NanoEncryption anti-counterfeiting gains FDA approval

By Nick Taylor

- Last updated on GMT

Related tags: Authentication

The US Food and Drug Administration (FDA) has approved
NanoEncryption technology, a method for applying anti-counterfeit
measures to dosage forms.

NanoInk is the company behind the technology, which can apply multi-layered, authentication and tracing brand protection onto individual dosages. The company believes that this complex information applied to individual dosage forms presents too great an obstacle for counterfeiters. James Hussey, NanoInk CEO, said: "FDA approval of our NanoEncryption technology is an important milestone for public health and the continued fight to secure the pharmaceutical supply chain​. "This novel technology is virtually impossible to copy and creates an impenetrable barrier to reverse engineering by counterfeiters​." NanoEncryption technology can apply a "virtually unlimited​" array of information to dosage forms, such as manufacturing information, dosage, expiration date, and the targeted site of distribution. This information is applied at the nanoscale, which creates a covert protection system for individual dosages. Information can be applied directly to tablets, capsules or vials depending on the delivery form of the pharmaceutical. NanoInk regards this as complementary to overt solutions such as colour shifting dyes or packaging based measures like radio-frequency identification (RFID). The information applied to the dosage forms can be authenticated using the tools at NanoInk's authentication centres. This process is said to take 24 to 48 hours and does not destroy the medicine. The process of incorporating the technology into existing manufacturing lines is said to be simple, with most manufacturing facilities already having the technology in their operations. Consequently the efficiency and cost-effectiveness of the production process is not adversely affected. In addition, the technology does not alter the chemical composition of the dosage form, negating the need for drawn out and expensive navigation of regulatory barriers. NanoInk believes it has created a long-term solution to the counterfeiting problem, which can not be circumnavigated using reverse engineering. As such it would represent a sound investment for pharmaceutical manufacturers, with NanoInk believing the technology "can easily pay for itself in less than a year​".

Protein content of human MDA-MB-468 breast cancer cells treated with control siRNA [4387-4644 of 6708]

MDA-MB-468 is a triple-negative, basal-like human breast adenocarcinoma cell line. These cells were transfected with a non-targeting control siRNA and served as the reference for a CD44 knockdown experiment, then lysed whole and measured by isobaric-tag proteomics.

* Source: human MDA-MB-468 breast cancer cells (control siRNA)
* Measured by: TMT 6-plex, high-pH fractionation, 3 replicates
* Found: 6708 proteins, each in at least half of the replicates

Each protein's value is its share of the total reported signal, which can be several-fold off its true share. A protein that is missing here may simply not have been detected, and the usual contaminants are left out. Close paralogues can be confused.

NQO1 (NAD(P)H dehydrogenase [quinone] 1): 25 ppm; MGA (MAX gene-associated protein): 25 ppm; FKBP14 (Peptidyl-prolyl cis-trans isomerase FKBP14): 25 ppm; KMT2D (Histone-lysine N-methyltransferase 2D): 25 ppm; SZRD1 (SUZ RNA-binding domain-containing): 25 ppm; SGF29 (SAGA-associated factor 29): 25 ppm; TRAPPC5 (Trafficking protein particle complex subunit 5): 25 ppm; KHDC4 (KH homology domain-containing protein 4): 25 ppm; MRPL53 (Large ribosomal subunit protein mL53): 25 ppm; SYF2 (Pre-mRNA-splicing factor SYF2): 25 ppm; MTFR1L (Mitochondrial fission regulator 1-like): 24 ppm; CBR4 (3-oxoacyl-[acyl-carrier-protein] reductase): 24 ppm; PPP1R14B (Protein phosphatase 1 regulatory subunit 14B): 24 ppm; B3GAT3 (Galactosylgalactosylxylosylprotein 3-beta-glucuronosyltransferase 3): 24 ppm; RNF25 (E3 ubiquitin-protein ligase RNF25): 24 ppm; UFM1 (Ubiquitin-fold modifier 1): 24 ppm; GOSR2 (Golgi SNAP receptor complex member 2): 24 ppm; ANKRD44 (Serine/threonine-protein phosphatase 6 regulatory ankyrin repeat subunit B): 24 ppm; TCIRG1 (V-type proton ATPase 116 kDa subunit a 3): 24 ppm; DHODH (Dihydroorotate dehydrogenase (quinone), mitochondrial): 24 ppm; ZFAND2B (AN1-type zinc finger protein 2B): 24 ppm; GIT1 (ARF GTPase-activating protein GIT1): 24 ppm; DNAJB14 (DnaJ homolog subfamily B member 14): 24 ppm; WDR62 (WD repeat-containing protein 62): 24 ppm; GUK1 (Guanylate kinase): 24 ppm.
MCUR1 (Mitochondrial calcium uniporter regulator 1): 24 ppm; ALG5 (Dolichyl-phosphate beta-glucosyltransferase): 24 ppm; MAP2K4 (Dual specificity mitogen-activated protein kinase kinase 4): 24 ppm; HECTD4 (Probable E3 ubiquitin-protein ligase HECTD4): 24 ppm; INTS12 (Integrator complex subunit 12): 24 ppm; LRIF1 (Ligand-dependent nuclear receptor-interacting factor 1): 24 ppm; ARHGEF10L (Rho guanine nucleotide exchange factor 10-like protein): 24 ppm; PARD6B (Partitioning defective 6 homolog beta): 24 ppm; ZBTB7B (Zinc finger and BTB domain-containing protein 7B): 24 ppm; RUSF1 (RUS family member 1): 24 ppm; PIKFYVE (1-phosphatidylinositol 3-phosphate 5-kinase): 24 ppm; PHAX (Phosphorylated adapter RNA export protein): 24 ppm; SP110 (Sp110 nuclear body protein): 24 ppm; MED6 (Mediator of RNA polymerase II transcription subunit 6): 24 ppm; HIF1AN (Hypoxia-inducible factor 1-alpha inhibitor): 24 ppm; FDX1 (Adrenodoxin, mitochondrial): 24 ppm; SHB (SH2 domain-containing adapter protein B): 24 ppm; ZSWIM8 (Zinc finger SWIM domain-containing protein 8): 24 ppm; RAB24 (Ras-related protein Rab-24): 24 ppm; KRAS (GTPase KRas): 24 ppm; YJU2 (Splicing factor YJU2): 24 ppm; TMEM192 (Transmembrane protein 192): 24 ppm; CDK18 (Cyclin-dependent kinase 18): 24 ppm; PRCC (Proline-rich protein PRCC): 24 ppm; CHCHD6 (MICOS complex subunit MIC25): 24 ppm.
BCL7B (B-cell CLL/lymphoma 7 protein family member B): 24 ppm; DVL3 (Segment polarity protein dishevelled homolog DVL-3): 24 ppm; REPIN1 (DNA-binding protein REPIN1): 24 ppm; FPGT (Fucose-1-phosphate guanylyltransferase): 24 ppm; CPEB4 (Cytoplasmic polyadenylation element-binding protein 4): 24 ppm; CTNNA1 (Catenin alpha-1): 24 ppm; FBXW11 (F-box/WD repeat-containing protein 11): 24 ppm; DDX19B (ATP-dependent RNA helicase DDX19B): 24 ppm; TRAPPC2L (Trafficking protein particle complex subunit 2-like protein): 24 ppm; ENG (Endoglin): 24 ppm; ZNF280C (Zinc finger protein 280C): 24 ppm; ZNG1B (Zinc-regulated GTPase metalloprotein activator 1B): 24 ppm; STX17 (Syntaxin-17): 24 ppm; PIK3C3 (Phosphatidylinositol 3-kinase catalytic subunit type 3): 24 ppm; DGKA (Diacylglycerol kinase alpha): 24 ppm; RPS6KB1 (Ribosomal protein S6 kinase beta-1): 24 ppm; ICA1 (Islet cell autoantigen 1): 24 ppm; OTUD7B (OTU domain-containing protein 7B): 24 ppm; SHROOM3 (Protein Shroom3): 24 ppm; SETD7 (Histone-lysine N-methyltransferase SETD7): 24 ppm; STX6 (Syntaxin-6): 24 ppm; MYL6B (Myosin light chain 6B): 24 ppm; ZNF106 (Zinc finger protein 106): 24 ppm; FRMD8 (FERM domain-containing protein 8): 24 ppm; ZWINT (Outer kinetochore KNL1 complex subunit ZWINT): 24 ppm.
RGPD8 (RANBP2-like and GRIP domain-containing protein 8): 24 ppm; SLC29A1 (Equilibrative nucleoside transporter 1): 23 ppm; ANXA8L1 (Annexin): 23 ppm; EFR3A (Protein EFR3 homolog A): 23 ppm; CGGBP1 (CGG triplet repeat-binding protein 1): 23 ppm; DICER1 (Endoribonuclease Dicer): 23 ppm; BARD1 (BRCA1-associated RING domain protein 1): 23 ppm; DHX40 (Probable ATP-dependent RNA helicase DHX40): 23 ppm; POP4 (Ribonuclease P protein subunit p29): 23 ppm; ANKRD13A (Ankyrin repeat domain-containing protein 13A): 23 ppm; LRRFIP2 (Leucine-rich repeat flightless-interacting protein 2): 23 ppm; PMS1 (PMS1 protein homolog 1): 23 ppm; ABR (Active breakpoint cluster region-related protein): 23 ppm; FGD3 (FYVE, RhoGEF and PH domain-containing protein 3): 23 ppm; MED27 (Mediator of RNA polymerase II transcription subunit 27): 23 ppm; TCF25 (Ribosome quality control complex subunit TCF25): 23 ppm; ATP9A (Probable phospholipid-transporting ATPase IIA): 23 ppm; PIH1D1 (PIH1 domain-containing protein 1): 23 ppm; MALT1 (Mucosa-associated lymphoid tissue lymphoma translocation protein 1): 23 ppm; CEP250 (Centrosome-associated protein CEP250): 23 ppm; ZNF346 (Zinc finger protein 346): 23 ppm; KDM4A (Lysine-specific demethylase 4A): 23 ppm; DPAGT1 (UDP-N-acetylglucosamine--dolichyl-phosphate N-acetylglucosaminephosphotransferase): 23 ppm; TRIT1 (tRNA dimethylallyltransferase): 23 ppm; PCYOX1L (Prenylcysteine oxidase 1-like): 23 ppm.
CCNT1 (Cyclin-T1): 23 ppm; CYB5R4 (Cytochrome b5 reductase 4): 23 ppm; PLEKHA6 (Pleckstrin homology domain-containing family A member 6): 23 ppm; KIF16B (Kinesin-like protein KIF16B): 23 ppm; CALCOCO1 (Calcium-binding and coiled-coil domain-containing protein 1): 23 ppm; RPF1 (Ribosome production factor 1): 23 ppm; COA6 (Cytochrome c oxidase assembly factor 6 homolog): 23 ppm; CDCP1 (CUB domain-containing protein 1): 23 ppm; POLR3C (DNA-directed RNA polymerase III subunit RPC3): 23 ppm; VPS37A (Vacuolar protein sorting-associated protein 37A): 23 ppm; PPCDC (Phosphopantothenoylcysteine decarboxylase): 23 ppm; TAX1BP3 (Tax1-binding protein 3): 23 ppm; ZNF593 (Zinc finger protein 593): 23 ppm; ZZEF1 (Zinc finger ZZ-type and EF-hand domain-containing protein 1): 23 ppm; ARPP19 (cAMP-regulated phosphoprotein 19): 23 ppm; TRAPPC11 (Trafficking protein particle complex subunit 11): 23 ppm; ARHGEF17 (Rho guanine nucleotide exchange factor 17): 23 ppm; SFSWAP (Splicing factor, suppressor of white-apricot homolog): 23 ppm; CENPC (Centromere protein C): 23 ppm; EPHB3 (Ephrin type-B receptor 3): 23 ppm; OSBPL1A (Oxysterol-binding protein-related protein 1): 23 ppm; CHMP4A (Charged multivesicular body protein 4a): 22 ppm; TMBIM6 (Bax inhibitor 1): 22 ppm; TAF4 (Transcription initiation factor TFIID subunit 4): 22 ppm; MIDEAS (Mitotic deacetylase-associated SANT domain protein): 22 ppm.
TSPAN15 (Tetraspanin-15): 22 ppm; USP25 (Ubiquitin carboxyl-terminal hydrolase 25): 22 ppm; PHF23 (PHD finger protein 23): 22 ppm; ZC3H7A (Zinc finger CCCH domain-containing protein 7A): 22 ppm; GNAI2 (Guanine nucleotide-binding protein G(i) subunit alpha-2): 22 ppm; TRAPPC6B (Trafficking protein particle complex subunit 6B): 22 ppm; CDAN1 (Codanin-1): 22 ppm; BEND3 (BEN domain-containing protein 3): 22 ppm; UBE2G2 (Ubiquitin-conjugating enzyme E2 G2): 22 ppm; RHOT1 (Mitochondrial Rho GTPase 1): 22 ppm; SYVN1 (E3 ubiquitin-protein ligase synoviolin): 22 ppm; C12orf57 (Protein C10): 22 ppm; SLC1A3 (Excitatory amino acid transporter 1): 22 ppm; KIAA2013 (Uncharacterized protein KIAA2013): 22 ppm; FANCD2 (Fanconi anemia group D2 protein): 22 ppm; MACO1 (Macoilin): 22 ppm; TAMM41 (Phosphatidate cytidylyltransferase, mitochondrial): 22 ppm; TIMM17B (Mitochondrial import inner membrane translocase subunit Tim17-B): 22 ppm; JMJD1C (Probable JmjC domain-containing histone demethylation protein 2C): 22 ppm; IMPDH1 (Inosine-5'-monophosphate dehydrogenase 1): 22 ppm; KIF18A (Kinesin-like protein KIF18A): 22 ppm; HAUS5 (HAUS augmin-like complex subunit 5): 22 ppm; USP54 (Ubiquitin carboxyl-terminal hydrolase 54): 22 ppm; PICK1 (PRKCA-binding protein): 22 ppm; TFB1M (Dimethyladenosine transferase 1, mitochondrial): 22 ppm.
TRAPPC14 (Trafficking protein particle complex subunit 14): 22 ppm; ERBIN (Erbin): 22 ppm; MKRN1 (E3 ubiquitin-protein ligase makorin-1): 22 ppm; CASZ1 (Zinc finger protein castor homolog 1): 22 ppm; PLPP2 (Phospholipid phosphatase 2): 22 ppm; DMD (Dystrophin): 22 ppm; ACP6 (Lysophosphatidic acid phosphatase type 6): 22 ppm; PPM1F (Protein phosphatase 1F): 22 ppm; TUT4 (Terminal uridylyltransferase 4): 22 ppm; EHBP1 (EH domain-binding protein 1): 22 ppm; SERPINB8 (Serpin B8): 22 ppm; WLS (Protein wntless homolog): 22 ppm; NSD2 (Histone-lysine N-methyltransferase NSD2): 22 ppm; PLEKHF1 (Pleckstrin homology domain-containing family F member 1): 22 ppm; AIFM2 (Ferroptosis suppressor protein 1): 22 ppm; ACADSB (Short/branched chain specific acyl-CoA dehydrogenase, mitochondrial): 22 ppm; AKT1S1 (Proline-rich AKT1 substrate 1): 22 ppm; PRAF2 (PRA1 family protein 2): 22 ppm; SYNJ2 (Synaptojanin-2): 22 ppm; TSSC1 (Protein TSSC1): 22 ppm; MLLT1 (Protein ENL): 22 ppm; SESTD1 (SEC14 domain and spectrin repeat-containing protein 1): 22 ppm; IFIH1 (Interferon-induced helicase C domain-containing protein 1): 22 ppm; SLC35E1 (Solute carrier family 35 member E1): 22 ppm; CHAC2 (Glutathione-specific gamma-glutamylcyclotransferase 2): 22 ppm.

Related topics: Drug Delivery, QA/QC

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